Mythic Legions (Siege of Bjorngar): KKurzog by The Four Horsemen

It must be a Christmas miracle, because it’s Friday and I actually made it back with a third day of content this week! Can I keep it going? Probably not, but I’ll just bask in the achievement while I can. And since it’s been a few weeks since I last checked in with Mythic Legions, let’s have a look at another release in the Siege of Bjorngar assortment. Afterall, there’s a new assortment headed to us early next year and I went All In on that one, so I better work on getting caught up. Send in the Ogres!

Kkurzog is indeed one of the Ogres, a brand new figure class for Mythic Legions. They’re not as big and menacing as The Trolls, but they’re still a lot bigger than your average resident of Mythoss. I guess you could call them inbetweens! The Ogres are scaled to be about nine feet tall and billed as a mongrel mix of Orcs and Goblins, and I do not want to even think about what that consummation looks like. Nevertheless, these fellas look like they can probably turn the tide of battle pretty quickly in favor of whoever is holding their leash. They also come in a new style of packaging, which consists of a handsome and collector friendly window box, which is kind of like a smaller version of the Troll packages. Siege introduced three of these big guys to the mix and Kkurzog is the one I decided to open first.

Obviously, Mythic Legions is a line that revels in recycling parts, but Kkurzog is a brand new figure from head to toe, and unlike the rotocast Trolls, he retains all the normal articulation and structure of the regular releases. As a result, he’s a hefty bastard with a satisfying feel, and your average Legions figure doesn’t even come up to his shoulders. Nonetheless, the body parts keep the feel of previous figures with much of the body feeling like just a blown up version of the Orcs. And that’s not a bad thing. Kkurzog shows a lot of green Ogre flesh, which features a some amazing musculature in the sculpt and some gradations of green that bring out the detail. As for his outfit, what little there is of it consists of an elaborate belt and skirt. The belt features a large circular medallion on the front with a stylized, grim skull motif sculpted in. The skirt features flaps of soft plastic made to look like leather, each with bronze painted medallions, two bones hanging down the front, and a furry diaper beneath it all made out of actual fur. Above that he has a Y-style chest harness, with another ornamental medallion in the middle and sculpted plates with studs running along the shoulder straps. As always, the paint here is excellent, with individual rivets painted silver.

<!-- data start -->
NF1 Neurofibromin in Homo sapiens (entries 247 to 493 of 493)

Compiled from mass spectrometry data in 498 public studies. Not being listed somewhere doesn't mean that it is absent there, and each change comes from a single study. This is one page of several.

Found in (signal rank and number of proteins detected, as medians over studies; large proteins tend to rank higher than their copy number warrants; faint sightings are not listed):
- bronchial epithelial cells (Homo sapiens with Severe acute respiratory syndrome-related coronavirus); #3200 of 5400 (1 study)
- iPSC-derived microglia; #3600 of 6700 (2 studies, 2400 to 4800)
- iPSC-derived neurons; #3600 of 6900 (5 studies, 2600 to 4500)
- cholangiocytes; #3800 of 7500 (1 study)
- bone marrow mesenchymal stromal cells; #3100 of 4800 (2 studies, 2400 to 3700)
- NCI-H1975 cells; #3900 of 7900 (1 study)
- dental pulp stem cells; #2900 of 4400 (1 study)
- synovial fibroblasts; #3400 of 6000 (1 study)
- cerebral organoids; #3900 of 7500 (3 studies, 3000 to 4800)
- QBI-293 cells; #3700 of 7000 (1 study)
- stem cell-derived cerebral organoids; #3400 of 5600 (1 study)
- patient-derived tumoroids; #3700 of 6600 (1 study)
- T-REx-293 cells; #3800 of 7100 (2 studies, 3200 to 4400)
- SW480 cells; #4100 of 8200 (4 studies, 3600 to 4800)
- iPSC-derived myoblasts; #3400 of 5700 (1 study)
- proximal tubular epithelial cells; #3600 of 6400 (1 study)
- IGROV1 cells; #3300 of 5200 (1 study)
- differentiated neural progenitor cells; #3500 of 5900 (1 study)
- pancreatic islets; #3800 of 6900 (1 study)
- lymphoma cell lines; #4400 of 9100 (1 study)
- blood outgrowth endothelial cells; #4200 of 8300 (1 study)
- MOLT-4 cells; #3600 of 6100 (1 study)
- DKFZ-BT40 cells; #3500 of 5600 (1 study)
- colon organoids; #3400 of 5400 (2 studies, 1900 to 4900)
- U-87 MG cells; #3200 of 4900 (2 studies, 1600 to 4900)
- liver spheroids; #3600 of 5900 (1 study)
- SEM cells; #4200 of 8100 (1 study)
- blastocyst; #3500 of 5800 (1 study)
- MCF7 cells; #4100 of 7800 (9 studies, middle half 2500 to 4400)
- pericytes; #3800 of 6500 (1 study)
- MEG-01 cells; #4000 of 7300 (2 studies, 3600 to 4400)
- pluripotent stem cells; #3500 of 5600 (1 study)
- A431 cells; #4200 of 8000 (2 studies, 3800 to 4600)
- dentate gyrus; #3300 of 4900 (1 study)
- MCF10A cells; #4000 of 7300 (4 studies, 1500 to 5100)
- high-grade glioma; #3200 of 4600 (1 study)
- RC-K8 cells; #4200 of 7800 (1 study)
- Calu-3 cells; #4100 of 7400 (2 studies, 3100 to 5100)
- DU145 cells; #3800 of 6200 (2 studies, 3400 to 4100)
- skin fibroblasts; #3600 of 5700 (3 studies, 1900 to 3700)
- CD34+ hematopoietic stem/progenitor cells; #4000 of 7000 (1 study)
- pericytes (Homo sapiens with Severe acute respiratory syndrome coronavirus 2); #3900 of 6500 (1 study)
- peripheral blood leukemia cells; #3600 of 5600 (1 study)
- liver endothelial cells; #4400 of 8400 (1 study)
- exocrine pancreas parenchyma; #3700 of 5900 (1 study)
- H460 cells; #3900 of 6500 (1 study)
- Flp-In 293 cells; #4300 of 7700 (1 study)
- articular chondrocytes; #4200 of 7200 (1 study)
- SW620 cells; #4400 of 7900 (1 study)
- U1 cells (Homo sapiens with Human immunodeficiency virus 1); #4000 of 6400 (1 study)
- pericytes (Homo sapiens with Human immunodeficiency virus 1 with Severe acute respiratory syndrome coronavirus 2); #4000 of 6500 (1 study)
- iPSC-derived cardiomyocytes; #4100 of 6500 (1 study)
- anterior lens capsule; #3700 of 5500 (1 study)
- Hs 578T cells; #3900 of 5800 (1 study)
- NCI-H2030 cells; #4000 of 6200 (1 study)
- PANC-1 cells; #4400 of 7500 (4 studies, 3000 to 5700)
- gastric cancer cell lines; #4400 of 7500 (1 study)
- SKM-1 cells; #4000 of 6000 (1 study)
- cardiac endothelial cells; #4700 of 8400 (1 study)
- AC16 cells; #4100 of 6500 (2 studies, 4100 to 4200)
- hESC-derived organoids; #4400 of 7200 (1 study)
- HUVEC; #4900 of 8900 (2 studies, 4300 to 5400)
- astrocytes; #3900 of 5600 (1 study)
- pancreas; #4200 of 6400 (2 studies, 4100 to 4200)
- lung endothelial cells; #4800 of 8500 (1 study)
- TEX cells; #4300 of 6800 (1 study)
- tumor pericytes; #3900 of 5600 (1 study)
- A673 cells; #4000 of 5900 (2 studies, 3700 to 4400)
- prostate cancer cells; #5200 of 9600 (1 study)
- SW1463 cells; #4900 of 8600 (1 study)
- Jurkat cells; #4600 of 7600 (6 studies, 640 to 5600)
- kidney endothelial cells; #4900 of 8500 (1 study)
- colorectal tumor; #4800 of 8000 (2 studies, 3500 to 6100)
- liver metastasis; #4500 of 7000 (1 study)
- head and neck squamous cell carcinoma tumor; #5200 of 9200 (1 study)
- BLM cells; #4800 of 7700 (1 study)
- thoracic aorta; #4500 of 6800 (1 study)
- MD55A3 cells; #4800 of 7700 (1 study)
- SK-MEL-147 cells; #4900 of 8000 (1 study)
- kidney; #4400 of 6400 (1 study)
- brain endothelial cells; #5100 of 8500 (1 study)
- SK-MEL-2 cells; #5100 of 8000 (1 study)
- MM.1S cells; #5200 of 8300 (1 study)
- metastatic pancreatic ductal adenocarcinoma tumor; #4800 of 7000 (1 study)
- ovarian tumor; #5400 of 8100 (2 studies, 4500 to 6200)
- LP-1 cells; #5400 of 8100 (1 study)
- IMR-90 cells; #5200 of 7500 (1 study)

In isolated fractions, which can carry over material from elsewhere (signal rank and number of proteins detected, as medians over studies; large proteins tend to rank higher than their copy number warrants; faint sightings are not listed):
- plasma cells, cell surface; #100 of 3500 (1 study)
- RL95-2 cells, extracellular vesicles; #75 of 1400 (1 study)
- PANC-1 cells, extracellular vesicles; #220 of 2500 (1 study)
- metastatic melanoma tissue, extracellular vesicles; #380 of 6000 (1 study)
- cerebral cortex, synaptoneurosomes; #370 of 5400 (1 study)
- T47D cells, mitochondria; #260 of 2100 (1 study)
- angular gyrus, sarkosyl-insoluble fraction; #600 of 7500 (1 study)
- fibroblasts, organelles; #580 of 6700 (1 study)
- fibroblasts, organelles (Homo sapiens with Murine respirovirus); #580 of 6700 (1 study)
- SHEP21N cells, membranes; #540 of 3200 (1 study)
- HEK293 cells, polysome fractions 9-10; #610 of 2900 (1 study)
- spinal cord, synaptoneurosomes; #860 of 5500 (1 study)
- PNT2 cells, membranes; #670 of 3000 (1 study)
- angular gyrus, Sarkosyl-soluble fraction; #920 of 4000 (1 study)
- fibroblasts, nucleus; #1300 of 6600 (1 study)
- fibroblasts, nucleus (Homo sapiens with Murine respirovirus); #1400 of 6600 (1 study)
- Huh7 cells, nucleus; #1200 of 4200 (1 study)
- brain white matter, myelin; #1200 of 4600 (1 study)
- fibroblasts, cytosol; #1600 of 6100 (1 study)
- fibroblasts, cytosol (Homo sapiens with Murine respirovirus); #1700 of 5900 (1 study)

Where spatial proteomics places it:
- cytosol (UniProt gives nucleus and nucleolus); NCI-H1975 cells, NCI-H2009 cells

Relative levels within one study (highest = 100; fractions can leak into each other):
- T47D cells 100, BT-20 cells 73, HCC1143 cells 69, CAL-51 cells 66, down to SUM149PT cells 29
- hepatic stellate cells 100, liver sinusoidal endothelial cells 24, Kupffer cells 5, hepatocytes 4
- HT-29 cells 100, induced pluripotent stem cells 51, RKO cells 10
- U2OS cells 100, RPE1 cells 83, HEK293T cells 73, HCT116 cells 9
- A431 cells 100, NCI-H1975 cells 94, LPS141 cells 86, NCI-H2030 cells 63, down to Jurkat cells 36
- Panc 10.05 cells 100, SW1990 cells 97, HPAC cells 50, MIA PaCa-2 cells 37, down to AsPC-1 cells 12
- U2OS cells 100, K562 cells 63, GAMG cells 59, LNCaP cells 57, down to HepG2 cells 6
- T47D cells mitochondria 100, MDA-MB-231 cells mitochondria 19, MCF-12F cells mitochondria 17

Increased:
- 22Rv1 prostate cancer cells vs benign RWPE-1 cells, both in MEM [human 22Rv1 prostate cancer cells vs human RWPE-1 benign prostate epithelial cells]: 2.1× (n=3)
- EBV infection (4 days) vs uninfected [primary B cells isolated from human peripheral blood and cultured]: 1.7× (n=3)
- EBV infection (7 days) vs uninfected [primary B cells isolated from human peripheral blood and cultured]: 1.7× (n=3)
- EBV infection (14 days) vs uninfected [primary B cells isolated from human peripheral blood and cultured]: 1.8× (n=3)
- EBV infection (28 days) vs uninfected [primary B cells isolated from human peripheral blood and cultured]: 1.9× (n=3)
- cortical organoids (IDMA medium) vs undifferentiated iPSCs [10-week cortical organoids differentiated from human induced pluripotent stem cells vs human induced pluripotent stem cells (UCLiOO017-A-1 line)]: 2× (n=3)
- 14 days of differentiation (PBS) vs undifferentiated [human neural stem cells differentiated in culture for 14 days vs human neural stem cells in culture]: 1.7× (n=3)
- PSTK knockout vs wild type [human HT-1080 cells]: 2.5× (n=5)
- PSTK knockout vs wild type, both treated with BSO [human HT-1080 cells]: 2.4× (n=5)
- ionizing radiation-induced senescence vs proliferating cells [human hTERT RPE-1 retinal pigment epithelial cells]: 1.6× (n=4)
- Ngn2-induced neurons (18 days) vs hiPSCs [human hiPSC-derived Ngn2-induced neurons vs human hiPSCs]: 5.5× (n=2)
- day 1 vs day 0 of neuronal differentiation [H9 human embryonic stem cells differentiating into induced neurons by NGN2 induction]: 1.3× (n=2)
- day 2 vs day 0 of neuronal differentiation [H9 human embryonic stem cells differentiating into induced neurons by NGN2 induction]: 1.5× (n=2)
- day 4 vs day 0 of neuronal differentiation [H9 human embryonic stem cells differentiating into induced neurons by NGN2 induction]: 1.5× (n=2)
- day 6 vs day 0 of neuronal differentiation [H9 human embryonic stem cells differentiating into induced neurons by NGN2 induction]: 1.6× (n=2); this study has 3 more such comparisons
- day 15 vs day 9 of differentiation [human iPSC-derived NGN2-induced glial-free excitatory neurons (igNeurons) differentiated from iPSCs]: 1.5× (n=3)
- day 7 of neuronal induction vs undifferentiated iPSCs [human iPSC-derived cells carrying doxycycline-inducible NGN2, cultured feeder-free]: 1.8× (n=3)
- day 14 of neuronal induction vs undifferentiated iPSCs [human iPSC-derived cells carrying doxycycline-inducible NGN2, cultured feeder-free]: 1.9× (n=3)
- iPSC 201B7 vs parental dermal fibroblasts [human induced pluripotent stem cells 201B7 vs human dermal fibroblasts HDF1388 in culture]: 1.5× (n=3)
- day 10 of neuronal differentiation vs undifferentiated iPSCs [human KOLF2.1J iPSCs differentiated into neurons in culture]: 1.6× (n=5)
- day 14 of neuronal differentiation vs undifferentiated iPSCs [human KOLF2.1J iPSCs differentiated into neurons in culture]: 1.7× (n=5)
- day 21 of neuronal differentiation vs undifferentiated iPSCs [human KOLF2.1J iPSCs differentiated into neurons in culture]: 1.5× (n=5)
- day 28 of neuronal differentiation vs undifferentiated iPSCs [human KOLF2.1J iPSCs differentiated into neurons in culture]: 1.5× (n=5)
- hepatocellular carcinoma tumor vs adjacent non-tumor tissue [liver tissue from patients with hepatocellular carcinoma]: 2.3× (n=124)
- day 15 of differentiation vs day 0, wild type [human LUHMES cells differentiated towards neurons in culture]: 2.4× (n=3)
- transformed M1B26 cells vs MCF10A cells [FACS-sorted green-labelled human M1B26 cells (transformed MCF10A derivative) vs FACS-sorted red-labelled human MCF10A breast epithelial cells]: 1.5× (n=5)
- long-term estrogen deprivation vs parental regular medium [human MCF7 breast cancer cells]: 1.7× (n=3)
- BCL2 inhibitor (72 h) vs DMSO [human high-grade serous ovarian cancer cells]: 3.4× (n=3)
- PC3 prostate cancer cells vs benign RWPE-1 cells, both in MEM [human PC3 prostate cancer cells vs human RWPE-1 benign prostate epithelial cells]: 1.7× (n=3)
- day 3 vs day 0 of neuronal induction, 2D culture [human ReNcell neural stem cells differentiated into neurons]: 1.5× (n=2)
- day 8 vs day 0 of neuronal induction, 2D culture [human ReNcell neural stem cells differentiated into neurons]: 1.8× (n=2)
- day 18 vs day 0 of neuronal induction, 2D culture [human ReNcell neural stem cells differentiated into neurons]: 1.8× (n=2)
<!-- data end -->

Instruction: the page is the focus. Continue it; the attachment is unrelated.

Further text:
His lower legs and forearms are encased in plate armor, which shares the same crude and jagged pattern as we’ve seen on many of the Orc figures. The sculpt features some lovely pitting, which when paired with the grimy paint makes it look just like well-weathered iron. Once again, the paint details here are great, from the individual silver rivets to the leathery brown on the sculpted straps and copper buckles. Both the arm and leg armor also include bone hooks (or teeth?) embedded into them to add an extra surprise to any enemy who dares get too close. I also dig the sculpts on his feet, which look a bit like the bigger Troll feet. All I know is if I had to go up against one of these guys, the first thing I’m doing is going for those pinky toes with my axe. I’m pretty sure those are his weak spots.

T4H are adept at designing and sculpting some amazing creature portraits, and this head sculpt is a great example of that. While this fellow is billed as a mixing of Orc and Goblin, I’d say his mug looks like a mix of Orc and Troll. The broader and flatter nose, the beady far set eyes, and those exaggerated tusks protruding from his lower jaw all conspire to give him a fierce visage.

Despite the all new and bigger body, Kkurzog features the same articulation that we’ve seen in the regular Mythic Legions figures and that means a lot of pegged ball joints. The result is an all around well articulated figure that’s a lot of fun to play with. Sure, double hinges in the elbows and knees would have given him some more range of motion, but those types of joints don’t fit the modular nature of this line, and I’m OK with that. I’ll point out that T4H included some notes with these figures warning to be careful when first manipulating the joints, because they could snap. Personally, I’ve never had a break yet, and I’ve had just a few examples of stuck joints in all my dealings with this line. With that being said, most of the hinges are painted over, so that first manipulation can be stiff, and it usually does involve the paint peeling off the hinges. It’s expected, and the bare plastic underneath is usually colored to make up for that.

If there’s one aspect of this amazing figure that’s a little underwhelming, that would be his arsenal of weapons. Or in this case weapon. He comes with a vicious looking mace and a shaft that can be broken down or built up using various pieces. As a result, you can create a long polearm or a short one-handed head crusher. Now don’t get me wrong, the weapon is a beautiful sculpt and adding options for the shaft is a great touch, but I would have liked a few more items. Maybe T4H will release an Ogre Weapons Pack down the road a bit and I’d be all for that. I could see these guys arming with some kind of crude hide-covered shields and wielding large cleaver weapons. What we got is fine, but I just wanted a little more.

There’s so many things to love about Mythic Legions, but one of the coolest things is the way T4H have been evolving it over the years. The line started with a rich mix of Humans, Dwarves, Orcs, and Skeletons and has since given us Elves, Goblins, Trolls, Ogres. And let’s not forget that horses are coming up next. It’s a line that continues to expand the shapes and sizes of its figures and I think that has a lot to do with its continued staying power and popularity with collectors. The Ogres are just another fine example of that, and I’m looking forward to digging in to the other two, if not before the year’s end, than very soon after.

Mythic Legions (Siege at Bjorngar): Faustia by The Four Horsemen